Rescued kids easy to re-home

Mana Rescue was inundated with people wanting to re-home a baby goat after a story appeared on the SunLive website recently.

Mana Rescue owner Fiona Montgomerie says they not only found homes for all 46 baby goats but she now has a waiting list of people who want to adopt other young goats.

Mana Rescue has been running for six and a half years and finds homes for all kinds of animals from household pets to rural animals, but baby goats have been the most successful by far.

Her two granddaughters, Akeria and Kaylee, have two of the original 46 and the young girls have been very helpful, bottle-feeding the young goats.

Fiona says someone wants to take 10 goats for their farm; several are waiting for kid goats for Ag-days at schools; an animal sanctuary at Galatea want a couple of baby goats to hand-rear and for people to interact with. These are just some of the requests for baby goats.

“Goats are lovely creatures. They are already very people-friendly at only a couple of days old,” Fiona says.

She says when goat dairy farms start kidding, Mana Rescue get bobby or male goats as the goat farmers are wanting to keep the female kids for replacements for the dairy herd. Once they have their replacement female goats they give Mana Rescue both male and female young.

There has been an increase in goat milking operations she says.

“Goats often have twins and sometimes they have three and the dairy goat operations have to find a home for them otherwise they would be culled.

“Basically they come to me from the farms and they go out to new homes quite quickly (as long as they are healthy). We do get the odd one which might need a little bit of attention. We check them out before they are re-homed.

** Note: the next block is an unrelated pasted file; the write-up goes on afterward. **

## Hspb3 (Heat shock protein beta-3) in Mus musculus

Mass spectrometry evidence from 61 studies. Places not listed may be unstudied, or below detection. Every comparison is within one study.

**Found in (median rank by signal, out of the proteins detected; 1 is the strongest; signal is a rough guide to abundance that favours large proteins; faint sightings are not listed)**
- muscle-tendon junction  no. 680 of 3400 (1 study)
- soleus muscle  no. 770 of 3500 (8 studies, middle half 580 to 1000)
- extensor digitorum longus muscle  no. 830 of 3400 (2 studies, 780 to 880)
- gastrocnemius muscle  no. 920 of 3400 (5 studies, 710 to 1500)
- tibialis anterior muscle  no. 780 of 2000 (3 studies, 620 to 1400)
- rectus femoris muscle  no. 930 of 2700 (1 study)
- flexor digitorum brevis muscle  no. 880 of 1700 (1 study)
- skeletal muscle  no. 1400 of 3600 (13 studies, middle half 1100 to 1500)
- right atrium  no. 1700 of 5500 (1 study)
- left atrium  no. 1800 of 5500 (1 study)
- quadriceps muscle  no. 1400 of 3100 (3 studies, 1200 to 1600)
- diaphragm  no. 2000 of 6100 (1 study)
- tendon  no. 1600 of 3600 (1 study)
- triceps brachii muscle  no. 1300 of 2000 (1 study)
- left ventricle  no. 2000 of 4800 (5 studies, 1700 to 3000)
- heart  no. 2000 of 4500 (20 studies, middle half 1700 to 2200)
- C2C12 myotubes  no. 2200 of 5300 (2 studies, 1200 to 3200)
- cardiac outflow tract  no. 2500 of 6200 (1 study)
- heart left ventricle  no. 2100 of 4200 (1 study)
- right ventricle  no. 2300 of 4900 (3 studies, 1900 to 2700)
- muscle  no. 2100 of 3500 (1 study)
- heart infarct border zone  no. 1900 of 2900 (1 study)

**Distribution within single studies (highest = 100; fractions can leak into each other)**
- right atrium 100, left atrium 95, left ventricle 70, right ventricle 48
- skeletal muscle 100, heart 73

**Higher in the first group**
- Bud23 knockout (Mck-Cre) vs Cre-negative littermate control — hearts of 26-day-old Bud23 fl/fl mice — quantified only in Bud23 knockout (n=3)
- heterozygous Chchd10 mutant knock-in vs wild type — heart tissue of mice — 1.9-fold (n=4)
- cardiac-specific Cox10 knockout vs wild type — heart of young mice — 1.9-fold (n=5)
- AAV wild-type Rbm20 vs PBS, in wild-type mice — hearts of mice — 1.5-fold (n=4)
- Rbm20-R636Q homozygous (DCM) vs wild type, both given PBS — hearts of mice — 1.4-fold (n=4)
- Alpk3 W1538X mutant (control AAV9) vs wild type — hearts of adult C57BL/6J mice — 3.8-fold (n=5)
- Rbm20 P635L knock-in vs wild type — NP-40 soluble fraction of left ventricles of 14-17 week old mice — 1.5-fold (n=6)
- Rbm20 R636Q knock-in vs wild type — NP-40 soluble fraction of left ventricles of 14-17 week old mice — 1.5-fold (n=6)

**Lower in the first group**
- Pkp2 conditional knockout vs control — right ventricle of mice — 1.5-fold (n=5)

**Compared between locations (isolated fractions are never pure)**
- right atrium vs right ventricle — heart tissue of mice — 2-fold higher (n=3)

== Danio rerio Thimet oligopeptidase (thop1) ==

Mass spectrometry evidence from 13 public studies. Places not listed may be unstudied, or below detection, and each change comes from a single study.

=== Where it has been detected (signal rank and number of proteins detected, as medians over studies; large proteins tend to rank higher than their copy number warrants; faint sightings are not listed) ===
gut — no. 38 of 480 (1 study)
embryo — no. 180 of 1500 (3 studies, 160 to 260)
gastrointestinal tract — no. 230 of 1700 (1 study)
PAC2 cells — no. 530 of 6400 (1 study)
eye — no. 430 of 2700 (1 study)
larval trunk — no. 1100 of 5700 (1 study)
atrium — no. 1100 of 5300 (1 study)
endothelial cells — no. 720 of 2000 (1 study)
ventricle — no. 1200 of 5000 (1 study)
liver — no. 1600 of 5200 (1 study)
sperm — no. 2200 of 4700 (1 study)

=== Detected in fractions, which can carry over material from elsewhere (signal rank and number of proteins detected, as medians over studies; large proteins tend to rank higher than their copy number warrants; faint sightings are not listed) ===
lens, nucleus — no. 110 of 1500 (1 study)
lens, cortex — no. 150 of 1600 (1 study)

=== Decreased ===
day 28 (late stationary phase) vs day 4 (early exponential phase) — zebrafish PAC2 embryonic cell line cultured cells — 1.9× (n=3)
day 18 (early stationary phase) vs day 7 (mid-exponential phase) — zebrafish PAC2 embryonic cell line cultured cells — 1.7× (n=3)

“I am learning a lot about the welfare of the goats and the best method of feed – the tricks of the trade and I try to pass on as much information as I can to the new owners.

“Many people wanting to adopt goats are wanting at least two as they are great company for each other and they are happy to take a white and a coloured.

“I am trying to take on as many young goats as I can. I can’t travel very far from home as I have the commitment to feed the youngsters four times a day.

“At one stage I was bottle-feeding 24. The numbers fluctuate and it’s nice to get the young goats to their home early so the bond with the new owner can develop. Most people have common sense – if you have raised a child you can raise a goat.”

If people would like to adopt a young goat it is good to visit Fiona at her Mamaku Village house. The homes need to be rural as most suburban councils do not allow goats to be kept in urban areas.

Fiona says it doesn’t take much land to have a couple of goats and they will basically ‘eat anything’ but secure fencing and housing along with hay and water is essential.

Fiona also rescues other animals, including chooks, sheep, pigs, and cats so it is good to check out her Facebook page, Mana Rescue, as the first port of call.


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